December 10, 2005

It's a Wonderful Life

George Bailey learned a lot from Clarence the Angel. He learned that life, no matter how complex, is good. He learned that friends and family are worth more than all the gold in the world.

Watching Clarence work with George tonight, I was struck with nostalgia for the Summer of 1973 when my brother Mark and I crossed our wonderful continent. We spent a couple of weeks heading west through Quebec and Ontario, before deciding to head back south into the US via Thunder Bay.

Tonight, sitting here with a foot of snow having fallen yesterday, I'm reminiscing about Mark's enthusiasm for the unknown. "When do you think we'll get to California," I'd ask each night as we tented down. He would smile, the way older brothers with more knowledge of the world can smile, and say things like, "That all depends on what happens tomorrow and which direction we decide to ride."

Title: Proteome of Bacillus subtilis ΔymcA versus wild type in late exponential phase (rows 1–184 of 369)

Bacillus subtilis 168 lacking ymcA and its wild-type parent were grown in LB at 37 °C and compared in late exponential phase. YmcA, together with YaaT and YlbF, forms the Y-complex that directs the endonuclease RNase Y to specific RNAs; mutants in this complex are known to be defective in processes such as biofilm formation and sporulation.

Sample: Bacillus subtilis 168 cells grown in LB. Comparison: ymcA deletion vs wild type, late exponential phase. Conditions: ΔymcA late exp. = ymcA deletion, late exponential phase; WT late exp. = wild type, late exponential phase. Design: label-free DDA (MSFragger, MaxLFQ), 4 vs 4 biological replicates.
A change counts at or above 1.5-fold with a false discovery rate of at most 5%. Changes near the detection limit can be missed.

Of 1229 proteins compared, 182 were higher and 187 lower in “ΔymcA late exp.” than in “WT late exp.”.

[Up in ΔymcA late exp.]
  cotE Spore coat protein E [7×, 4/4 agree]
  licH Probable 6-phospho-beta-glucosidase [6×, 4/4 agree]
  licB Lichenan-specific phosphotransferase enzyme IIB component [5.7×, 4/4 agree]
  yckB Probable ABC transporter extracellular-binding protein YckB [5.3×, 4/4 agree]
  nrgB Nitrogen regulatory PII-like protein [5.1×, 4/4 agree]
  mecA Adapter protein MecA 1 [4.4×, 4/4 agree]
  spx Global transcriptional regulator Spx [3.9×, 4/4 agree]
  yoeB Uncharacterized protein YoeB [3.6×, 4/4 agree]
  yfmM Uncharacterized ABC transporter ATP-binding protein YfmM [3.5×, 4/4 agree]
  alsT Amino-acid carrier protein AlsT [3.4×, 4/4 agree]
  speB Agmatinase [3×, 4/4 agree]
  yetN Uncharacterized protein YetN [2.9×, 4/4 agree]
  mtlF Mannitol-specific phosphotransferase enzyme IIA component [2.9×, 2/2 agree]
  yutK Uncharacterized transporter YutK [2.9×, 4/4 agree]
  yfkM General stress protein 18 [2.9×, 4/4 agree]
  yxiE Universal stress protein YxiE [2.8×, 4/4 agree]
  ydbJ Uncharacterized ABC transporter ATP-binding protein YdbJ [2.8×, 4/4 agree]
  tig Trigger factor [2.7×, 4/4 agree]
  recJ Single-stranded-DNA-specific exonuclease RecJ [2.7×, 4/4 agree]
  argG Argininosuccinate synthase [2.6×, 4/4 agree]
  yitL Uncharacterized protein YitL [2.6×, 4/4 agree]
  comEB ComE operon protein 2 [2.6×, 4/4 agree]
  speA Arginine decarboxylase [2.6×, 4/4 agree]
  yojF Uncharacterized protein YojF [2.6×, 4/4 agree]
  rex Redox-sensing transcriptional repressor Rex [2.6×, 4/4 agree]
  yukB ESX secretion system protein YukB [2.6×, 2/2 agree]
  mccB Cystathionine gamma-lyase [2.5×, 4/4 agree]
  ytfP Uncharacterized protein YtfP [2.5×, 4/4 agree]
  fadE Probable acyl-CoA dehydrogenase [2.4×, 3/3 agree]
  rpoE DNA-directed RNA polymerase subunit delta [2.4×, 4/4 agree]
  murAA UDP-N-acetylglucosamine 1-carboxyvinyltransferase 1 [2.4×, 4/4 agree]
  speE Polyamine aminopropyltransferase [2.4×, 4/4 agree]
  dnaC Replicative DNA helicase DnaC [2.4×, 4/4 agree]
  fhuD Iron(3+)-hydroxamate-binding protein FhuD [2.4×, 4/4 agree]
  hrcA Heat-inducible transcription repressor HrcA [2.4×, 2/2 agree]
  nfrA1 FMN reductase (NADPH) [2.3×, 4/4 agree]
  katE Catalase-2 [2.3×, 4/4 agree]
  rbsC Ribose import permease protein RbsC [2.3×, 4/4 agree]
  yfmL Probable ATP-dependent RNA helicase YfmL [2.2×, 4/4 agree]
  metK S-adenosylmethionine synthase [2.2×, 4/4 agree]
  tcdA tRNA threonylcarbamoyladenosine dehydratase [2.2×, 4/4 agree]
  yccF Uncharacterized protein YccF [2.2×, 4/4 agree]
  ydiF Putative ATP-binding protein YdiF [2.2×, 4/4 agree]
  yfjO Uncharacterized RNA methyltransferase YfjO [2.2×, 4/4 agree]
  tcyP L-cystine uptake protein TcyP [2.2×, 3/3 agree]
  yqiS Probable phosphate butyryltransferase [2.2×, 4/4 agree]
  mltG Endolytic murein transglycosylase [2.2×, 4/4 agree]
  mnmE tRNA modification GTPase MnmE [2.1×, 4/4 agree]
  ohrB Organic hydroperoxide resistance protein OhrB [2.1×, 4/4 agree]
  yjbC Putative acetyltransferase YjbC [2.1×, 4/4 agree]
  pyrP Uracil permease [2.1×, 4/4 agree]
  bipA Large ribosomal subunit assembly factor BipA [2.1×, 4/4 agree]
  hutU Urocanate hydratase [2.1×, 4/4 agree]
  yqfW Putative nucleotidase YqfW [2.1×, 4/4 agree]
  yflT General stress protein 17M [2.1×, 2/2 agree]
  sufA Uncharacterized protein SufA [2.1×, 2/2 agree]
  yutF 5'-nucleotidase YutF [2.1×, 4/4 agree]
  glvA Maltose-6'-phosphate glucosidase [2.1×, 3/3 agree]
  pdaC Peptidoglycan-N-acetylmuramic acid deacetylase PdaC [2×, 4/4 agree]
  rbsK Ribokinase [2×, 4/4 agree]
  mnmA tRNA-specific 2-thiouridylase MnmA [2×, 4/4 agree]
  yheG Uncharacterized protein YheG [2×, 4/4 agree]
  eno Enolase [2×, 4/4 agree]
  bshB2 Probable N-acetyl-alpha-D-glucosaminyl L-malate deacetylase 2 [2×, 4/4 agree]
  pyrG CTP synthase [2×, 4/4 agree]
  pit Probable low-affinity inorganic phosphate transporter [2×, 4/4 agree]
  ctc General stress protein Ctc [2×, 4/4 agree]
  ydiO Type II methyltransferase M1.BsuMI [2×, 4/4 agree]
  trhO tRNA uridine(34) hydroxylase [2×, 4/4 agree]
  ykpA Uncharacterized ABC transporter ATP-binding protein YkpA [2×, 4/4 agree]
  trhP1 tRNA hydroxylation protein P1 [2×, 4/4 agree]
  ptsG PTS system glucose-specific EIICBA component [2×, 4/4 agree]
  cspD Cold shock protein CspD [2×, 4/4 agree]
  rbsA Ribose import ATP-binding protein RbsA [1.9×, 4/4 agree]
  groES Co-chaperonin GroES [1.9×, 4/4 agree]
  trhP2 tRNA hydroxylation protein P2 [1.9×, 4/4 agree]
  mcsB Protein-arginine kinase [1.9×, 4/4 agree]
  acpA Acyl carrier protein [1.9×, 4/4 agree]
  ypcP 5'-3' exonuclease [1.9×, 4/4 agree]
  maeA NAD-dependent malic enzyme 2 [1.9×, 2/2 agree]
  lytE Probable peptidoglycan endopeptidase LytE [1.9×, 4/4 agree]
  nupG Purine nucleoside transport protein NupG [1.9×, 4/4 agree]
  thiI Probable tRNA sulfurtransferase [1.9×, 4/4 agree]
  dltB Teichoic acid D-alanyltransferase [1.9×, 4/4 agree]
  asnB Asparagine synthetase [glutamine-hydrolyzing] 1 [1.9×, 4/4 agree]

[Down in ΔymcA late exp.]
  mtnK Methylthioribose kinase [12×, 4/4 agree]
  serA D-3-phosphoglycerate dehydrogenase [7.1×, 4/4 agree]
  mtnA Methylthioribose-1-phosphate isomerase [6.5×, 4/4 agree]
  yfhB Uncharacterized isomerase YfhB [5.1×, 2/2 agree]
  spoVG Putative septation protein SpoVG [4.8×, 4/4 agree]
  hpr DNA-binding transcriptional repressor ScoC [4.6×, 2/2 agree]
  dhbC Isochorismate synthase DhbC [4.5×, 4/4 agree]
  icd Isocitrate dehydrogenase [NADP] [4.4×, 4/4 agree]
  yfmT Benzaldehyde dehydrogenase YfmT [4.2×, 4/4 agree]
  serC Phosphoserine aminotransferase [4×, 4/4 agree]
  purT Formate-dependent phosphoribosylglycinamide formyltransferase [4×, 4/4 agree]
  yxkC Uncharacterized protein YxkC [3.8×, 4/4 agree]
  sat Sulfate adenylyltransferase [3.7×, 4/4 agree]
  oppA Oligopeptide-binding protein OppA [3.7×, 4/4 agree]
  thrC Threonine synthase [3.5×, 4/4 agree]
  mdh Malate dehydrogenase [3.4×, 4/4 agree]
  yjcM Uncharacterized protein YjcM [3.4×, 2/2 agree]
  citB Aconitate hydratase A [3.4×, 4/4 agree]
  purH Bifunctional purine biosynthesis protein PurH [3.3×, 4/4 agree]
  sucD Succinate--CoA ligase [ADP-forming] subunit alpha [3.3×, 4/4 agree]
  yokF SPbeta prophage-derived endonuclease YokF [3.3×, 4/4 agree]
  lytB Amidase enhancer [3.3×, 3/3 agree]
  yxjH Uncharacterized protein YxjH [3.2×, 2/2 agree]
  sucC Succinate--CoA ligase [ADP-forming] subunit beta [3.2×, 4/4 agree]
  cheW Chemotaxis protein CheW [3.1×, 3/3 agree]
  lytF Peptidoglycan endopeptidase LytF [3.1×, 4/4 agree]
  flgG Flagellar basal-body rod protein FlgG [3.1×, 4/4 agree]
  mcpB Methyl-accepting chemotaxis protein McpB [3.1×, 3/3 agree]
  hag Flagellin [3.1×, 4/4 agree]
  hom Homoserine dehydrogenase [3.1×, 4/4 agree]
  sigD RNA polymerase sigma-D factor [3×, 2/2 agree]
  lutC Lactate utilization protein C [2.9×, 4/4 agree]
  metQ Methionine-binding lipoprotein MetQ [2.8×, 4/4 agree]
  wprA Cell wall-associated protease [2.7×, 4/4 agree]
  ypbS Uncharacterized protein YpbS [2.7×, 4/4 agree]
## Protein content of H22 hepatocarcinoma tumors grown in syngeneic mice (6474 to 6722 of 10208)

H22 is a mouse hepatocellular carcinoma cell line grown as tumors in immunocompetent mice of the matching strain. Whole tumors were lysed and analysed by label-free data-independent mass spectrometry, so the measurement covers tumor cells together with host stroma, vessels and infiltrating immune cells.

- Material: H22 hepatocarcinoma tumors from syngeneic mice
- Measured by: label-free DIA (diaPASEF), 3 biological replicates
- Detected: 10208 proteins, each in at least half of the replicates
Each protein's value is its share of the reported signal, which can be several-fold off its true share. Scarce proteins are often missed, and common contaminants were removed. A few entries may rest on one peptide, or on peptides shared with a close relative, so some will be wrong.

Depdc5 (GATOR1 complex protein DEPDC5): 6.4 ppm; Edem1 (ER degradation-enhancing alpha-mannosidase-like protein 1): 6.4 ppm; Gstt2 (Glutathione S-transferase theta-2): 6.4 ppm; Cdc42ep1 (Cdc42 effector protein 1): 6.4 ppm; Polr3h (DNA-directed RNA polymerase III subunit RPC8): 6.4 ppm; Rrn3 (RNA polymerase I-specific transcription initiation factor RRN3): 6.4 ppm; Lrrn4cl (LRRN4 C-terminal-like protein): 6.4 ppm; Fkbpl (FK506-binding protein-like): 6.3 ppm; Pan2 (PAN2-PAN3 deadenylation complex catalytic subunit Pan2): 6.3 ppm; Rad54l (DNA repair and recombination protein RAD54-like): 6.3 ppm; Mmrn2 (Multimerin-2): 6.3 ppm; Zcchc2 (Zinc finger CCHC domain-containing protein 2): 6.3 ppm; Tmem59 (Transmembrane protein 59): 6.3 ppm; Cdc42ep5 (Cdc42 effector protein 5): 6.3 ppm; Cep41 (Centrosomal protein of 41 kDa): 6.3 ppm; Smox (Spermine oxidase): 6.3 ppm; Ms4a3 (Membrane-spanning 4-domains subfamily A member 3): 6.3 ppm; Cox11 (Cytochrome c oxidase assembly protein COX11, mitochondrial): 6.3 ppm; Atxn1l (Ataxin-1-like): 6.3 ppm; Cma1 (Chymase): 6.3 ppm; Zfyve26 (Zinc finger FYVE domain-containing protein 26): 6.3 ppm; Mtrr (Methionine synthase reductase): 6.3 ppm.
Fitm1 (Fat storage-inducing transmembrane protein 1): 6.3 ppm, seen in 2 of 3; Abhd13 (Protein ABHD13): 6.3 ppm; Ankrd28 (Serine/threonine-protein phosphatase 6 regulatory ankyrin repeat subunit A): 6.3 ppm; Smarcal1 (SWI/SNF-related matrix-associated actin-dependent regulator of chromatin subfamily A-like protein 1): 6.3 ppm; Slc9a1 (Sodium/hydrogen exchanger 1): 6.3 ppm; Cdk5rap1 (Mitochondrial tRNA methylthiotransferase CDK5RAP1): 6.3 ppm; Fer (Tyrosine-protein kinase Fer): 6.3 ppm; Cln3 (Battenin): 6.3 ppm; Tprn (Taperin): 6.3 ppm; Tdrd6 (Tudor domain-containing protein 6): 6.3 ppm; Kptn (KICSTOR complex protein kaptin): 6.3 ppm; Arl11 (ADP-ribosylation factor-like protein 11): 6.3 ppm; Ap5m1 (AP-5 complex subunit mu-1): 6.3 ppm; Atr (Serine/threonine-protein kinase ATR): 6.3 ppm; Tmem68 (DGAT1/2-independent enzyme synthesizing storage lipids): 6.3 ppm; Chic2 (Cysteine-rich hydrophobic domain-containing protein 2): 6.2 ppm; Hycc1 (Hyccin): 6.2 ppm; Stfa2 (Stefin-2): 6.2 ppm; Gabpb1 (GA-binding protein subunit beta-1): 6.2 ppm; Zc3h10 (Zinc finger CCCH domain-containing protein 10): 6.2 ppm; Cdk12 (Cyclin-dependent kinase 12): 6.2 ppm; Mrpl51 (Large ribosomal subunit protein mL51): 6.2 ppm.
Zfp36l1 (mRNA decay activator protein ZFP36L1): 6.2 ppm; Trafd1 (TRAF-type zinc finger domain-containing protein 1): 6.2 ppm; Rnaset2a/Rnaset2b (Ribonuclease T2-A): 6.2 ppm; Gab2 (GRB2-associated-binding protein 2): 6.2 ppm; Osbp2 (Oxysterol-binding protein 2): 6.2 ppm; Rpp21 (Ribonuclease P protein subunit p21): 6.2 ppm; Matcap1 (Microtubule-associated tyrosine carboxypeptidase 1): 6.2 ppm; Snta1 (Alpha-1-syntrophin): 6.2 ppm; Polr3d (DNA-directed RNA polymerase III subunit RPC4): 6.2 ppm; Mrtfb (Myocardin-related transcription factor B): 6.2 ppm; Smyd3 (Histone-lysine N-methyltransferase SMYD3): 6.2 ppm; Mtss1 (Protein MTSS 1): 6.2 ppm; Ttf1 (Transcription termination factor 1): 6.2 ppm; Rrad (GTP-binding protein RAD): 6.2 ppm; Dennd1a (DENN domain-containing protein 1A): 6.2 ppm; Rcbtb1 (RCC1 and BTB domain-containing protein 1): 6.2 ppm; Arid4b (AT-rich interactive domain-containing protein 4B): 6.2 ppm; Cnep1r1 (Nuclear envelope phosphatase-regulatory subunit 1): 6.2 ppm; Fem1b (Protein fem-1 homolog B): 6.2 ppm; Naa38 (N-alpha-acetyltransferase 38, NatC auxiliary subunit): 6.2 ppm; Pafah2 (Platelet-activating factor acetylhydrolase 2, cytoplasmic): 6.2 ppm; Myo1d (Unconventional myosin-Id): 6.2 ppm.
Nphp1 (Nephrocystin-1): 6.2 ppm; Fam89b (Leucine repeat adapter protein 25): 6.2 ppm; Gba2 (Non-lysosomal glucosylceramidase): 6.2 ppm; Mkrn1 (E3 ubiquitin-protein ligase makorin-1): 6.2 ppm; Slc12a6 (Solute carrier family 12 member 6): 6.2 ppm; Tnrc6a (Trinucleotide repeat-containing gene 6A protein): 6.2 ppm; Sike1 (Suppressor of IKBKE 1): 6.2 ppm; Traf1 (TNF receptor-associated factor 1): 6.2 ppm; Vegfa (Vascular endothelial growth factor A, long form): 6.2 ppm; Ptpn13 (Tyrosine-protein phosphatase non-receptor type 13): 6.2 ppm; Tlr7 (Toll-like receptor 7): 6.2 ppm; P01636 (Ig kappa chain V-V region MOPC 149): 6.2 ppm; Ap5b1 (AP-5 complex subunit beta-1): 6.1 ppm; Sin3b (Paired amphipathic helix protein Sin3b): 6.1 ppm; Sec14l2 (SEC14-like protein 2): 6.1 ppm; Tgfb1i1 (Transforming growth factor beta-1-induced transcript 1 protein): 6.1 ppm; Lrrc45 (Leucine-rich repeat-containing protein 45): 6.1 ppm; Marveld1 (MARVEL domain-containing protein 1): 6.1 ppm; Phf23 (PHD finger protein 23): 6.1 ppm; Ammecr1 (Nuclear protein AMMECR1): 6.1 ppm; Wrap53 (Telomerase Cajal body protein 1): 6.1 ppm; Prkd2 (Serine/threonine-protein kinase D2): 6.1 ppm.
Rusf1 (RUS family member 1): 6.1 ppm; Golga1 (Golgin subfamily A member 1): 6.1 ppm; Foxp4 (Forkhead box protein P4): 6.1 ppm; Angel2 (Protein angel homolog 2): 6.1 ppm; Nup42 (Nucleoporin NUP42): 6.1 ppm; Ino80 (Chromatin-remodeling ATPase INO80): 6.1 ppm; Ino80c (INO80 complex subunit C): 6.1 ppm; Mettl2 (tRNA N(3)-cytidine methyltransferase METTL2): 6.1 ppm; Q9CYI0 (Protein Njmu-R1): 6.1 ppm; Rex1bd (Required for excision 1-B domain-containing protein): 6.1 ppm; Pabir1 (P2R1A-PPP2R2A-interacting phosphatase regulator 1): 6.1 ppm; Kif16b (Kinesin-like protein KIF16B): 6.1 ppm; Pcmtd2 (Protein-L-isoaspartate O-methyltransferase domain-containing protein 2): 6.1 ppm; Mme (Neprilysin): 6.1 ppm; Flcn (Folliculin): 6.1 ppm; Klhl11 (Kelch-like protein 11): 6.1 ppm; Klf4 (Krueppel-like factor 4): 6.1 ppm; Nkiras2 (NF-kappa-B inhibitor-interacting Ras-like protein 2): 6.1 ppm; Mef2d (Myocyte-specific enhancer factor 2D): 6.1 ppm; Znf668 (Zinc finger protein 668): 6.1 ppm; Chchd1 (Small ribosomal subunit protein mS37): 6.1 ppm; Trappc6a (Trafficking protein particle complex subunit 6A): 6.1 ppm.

So true.

There were days that we headed north because the early July days were growing hot. Then we'd be in North Dakota, and it was cold. We'd cruise south the next day. It didn't seem to matter then that we were supposed to get to San Francisco before August came around.

Looking back, I think we meandered perhaps the least direct approach to San Francisco possible. It didn't seem to matter at the time. We got up each morning, ate some pie, drank some coffee, and then looked at a map to decide the day's agenda. "Hey," I'd comment, "I always wanted to see Arizona." Mark would laugh and comment "Let's make sure that happens soon."

I guess the best recipe for motorcyle adventure is a big brother, a couple of bikes, and the opportunity to spend an entire summer just cruising to nowhere and everywhere.

Tolkien wrote that "The Road Goes Ever On." It does indeed. I wish only that its travelers did not pass so soon. I miss them.